Weekly feature by: Rodd Whelpley
Independence Day. Our friends – mostly hers – pull iced beers from
the tub on the deck. Their kids (I know their names, again, because,
before the doorbell, she whispered them) are filled
with watermelon. There are subjects (I’ve forgotten them)
We satellite the picnic mass, host and hostess in opposing orbits.
Across the universe, by nod and grimace, she keeps me
in the balance. (Someone needs a drink; Say little Skyler’s dress
is pretty.) Gravity goes harder at us now,
tugs lightly at her paunch and also mine. Her hair
has not completely dried. A friend snaps
pictures, but will post a stranger’s memory: I
am not so big. Her clothes don’t bind that way.
Our son is somewhere here. He is thirteen, or will be soon. I trust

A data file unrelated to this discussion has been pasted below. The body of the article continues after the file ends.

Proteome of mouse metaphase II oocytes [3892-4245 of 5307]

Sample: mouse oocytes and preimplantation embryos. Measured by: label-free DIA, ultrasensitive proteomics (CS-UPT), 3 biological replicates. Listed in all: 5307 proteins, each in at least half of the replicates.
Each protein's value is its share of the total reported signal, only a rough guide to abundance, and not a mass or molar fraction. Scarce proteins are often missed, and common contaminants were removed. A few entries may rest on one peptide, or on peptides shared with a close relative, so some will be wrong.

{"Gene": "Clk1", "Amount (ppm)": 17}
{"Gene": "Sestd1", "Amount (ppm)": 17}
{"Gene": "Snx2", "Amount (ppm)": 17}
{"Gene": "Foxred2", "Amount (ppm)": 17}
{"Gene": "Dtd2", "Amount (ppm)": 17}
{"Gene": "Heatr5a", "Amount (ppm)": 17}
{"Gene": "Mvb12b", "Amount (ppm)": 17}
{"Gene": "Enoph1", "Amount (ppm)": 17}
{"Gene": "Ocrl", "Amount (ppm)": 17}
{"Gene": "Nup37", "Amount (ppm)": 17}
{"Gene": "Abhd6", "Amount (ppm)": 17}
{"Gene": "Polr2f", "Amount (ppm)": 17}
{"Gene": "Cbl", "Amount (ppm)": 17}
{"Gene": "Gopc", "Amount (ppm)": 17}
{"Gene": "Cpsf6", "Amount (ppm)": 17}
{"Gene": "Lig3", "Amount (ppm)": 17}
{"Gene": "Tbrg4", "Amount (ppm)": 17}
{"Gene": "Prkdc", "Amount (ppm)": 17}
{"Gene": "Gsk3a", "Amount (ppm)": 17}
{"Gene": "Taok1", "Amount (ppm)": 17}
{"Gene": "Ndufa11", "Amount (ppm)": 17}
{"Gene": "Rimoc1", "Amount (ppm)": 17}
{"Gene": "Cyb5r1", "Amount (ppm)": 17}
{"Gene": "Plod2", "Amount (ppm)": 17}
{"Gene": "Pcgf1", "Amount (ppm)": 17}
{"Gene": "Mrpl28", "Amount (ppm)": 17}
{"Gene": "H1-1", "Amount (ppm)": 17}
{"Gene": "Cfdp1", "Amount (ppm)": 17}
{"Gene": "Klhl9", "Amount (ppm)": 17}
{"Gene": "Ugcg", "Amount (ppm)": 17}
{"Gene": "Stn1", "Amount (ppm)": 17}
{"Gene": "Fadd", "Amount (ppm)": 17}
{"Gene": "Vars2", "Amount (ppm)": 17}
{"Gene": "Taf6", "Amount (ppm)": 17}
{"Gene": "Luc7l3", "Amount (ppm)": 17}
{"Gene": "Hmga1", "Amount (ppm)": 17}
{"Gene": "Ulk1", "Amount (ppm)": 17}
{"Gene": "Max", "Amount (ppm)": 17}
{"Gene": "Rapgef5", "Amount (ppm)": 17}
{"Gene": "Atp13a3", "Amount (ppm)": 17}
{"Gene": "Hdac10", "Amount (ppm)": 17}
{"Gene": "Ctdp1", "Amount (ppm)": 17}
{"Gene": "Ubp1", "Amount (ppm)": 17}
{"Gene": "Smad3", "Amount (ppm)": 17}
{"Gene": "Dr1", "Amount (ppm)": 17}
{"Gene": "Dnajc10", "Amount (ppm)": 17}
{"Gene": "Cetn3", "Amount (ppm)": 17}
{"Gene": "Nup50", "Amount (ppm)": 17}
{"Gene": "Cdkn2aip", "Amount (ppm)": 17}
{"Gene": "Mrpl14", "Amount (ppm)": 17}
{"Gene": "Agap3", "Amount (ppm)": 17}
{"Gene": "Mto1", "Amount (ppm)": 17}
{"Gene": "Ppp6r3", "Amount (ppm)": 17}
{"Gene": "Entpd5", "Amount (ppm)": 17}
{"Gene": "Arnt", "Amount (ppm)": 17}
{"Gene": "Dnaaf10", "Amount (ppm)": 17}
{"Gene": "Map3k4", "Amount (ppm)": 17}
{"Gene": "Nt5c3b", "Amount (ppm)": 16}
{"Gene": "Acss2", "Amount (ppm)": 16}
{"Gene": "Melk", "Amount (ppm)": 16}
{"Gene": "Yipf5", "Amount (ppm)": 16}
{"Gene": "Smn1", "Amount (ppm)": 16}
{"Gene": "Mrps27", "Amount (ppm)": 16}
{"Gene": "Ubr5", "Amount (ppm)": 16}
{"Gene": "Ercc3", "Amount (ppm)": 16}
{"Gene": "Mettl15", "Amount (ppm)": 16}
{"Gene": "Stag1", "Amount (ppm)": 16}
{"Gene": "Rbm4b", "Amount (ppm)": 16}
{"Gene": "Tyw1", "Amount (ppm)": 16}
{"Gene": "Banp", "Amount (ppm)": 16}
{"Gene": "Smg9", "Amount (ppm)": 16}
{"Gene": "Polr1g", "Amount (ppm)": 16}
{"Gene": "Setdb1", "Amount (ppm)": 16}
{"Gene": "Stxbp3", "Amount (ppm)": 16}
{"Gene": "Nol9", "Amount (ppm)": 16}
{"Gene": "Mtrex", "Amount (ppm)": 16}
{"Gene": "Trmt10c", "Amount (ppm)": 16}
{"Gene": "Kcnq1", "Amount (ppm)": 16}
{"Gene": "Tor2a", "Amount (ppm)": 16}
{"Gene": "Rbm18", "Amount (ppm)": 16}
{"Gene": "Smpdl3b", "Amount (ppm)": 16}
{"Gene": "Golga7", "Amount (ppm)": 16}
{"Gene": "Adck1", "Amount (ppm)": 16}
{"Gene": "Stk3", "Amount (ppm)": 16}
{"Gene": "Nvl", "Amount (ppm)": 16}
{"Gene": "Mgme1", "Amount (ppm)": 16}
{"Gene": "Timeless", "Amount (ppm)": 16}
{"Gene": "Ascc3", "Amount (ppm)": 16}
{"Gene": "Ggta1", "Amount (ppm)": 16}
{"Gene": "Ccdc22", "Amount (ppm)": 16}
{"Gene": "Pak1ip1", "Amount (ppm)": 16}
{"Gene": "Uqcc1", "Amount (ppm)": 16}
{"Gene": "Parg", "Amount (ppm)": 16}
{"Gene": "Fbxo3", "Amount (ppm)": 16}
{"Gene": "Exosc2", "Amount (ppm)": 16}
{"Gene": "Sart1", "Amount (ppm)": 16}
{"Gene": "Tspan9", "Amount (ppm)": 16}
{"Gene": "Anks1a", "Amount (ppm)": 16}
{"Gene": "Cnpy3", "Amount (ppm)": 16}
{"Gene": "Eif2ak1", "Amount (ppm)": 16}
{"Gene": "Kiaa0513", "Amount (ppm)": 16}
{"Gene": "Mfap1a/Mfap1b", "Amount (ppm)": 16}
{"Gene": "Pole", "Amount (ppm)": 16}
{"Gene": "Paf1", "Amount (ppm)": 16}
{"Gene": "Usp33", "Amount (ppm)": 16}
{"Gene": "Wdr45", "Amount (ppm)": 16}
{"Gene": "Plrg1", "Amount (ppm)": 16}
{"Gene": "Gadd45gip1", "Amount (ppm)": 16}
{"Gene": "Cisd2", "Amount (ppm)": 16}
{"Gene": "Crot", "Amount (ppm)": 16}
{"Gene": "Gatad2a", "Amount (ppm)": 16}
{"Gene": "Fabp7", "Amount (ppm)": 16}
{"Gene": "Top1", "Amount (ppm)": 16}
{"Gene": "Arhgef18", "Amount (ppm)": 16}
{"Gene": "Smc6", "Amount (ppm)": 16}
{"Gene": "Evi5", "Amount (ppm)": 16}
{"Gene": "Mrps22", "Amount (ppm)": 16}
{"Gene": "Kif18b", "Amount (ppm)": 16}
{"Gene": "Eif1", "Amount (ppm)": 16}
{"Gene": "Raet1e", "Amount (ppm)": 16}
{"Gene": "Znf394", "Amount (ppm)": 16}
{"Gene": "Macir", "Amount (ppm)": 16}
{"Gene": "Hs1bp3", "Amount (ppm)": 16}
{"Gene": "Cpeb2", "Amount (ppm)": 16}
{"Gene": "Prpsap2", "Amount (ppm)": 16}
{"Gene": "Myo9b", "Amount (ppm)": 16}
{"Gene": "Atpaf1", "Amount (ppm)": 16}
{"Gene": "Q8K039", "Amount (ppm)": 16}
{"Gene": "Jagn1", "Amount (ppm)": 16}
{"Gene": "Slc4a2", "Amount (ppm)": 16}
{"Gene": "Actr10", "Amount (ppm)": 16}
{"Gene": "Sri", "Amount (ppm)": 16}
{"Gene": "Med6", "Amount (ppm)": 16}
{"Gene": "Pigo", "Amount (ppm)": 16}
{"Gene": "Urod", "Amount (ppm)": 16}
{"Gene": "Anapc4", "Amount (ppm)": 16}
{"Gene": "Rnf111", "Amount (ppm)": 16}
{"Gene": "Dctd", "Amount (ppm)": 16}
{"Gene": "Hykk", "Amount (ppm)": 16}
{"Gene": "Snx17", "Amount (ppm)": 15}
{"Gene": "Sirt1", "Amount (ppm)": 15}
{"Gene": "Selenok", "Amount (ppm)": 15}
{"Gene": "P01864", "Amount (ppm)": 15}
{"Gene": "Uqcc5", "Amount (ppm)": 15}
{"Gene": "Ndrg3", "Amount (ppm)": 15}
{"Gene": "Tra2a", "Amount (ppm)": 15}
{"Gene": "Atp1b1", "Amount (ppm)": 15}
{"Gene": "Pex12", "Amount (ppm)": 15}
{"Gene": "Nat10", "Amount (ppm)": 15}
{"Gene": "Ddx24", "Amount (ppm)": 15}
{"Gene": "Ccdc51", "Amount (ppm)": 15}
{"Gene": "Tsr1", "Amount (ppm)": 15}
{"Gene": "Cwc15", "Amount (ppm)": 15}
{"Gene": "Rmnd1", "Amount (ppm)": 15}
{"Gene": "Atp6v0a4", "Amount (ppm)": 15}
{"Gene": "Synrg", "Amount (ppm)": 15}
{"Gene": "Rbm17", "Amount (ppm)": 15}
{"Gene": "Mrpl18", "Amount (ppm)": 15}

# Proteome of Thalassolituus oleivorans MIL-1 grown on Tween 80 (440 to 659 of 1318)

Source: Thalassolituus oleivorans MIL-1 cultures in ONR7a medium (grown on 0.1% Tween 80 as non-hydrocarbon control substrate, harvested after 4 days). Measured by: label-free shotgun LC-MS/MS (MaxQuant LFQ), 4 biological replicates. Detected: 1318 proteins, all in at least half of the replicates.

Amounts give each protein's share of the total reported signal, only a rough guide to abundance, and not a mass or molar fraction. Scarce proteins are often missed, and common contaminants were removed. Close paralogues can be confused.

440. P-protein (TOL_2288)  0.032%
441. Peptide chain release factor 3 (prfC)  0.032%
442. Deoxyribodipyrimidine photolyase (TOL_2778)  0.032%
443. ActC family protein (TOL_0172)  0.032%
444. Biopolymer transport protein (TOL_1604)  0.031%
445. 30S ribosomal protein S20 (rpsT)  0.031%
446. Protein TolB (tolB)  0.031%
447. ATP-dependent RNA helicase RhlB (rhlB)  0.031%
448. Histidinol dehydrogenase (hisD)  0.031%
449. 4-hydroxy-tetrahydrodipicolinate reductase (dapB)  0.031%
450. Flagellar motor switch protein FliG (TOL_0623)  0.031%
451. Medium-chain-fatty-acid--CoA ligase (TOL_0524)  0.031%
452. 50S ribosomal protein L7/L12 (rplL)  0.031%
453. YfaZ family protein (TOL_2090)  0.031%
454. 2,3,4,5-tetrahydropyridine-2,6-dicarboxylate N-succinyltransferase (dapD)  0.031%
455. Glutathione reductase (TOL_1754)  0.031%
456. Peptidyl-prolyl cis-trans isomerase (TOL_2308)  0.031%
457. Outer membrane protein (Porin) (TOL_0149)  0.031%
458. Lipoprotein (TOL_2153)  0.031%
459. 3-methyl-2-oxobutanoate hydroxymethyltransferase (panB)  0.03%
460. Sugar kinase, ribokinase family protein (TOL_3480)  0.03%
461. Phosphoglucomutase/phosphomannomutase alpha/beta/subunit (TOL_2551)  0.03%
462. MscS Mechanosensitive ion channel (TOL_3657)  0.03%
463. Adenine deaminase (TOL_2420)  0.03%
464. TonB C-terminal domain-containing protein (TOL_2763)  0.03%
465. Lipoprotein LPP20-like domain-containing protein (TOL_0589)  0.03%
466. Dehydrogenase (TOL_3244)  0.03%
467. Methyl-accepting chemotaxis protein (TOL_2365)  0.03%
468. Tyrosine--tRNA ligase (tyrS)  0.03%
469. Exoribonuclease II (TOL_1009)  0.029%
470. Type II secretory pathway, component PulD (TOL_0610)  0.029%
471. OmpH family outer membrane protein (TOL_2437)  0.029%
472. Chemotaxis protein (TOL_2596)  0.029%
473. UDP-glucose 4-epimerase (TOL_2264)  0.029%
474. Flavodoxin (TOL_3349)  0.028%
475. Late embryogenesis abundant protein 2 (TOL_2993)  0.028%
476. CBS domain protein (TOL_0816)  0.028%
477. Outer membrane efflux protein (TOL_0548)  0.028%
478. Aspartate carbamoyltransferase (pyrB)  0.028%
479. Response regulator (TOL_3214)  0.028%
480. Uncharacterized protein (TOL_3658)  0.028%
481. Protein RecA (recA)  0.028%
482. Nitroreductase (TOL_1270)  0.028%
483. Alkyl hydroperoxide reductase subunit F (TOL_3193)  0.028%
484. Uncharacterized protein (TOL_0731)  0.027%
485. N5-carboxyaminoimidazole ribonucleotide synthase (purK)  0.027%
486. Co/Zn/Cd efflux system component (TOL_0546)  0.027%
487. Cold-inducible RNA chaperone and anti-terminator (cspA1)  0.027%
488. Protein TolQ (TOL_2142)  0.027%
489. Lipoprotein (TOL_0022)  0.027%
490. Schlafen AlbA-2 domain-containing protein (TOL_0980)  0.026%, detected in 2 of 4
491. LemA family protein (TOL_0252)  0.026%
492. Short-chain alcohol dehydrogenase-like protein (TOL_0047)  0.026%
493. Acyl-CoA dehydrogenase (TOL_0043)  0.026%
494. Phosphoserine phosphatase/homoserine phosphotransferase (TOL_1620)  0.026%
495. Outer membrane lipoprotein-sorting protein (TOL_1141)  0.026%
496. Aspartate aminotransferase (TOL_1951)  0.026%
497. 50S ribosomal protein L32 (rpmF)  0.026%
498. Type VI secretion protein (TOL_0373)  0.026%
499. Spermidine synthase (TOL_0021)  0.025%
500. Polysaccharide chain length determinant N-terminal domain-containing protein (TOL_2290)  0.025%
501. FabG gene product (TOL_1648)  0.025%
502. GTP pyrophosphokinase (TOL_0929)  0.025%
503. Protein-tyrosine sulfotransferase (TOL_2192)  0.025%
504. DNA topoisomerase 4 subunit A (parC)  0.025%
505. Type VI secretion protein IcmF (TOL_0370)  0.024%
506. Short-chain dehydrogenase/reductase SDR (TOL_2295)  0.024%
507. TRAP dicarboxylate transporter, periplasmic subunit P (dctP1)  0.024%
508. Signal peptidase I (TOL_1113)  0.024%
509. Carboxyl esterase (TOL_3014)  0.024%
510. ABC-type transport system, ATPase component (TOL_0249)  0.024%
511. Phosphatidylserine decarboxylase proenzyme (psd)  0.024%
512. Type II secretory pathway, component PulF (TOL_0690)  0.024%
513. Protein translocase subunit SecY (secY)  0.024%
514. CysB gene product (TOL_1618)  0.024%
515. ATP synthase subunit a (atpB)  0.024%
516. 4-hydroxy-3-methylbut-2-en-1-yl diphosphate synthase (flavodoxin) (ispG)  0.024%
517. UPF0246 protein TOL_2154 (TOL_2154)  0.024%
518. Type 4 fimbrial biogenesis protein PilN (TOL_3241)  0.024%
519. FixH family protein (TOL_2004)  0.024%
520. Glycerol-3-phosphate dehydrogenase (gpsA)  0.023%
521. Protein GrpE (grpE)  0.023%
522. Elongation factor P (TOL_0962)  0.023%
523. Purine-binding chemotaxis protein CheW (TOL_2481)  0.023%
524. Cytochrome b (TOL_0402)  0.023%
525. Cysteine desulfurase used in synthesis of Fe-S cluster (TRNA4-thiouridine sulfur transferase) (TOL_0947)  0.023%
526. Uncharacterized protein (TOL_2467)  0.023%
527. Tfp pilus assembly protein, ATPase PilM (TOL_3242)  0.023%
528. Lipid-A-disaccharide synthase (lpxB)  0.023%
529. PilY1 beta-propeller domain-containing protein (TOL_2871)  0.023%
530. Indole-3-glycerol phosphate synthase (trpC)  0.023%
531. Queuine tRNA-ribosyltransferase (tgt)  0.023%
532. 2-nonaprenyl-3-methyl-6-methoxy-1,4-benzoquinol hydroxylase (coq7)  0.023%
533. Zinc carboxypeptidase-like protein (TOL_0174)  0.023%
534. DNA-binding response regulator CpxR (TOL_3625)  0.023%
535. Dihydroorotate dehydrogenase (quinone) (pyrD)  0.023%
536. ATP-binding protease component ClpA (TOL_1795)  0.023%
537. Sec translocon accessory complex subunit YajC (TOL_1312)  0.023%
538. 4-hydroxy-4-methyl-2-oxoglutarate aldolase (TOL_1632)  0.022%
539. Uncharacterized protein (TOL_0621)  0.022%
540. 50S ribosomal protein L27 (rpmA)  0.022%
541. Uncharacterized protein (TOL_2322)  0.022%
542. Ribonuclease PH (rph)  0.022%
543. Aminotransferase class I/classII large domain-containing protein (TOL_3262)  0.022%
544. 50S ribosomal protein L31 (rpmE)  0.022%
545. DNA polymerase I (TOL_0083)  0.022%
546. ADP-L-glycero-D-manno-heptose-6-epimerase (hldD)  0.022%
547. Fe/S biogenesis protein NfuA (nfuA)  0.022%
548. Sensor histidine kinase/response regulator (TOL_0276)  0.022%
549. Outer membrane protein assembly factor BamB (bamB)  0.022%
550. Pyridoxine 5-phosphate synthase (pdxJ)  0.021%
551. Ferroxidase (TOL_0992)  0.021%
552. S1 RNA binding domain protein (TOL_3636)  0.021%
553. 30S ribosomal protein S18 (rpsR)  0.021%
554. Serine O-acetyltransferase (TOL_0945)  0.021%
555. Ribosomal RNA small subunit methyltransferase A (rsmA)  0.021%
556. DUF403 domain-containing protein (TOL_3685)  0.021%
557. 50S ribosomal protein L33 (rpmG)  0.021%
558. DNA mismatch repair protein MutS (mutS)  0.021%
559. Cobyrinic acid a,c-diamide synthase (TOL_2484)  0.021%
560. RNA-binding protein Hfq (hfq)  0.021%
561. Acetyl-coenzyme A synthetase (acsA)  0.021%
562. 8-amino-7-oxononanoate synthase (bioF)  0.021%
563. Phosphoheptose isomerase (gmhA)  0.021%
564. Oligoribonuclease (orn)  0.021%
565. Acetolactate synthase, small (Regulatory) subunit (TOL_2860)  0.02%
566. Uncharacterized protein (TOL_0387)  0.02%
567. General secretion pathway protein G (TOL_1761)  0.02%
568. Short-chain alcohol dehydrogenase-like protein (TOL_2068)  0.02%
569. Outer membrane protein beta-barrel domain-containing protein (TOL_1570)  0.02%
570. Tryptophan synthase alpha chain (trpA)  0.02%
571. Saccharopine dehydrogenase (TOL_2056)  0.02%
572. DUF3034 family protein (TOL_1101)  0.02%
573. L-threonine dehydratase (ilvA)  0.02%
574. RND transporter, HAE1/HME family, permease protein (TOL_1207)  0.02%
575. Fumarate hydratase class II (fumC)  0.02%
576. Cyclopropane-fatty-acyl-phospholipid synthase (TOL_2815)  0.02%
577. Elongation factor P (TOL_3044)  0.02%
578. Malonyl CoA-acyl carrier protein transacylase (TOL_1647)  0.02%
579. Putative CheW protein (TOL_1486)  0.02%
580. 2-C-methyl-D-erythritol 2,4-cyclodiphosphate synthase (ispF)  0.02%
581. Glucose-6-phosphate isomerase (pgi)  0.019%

she will pick the present. I forget how he chose to look
today: At turns he goops and jelly rolls his hair, sometimes, gingerly,
he shaves at the shadow below his nose. I want to be there,
his mirror, the voice whispering about the men with long knives.
‘They are already on the dock, sawing the moorings.
When you are swept out, then you will see the sea is
not, as you imagine, hued fanciful, like the eyeshade of a girl.
It is angry. For years to come, only the absence
or the presence of every color – Scream.’
I want to tell him, ‘Scream now.’
As though he could out decibel the currents
and the undertows and the sirens and at last
the buoyant mermaid, whom he thinks will float forever.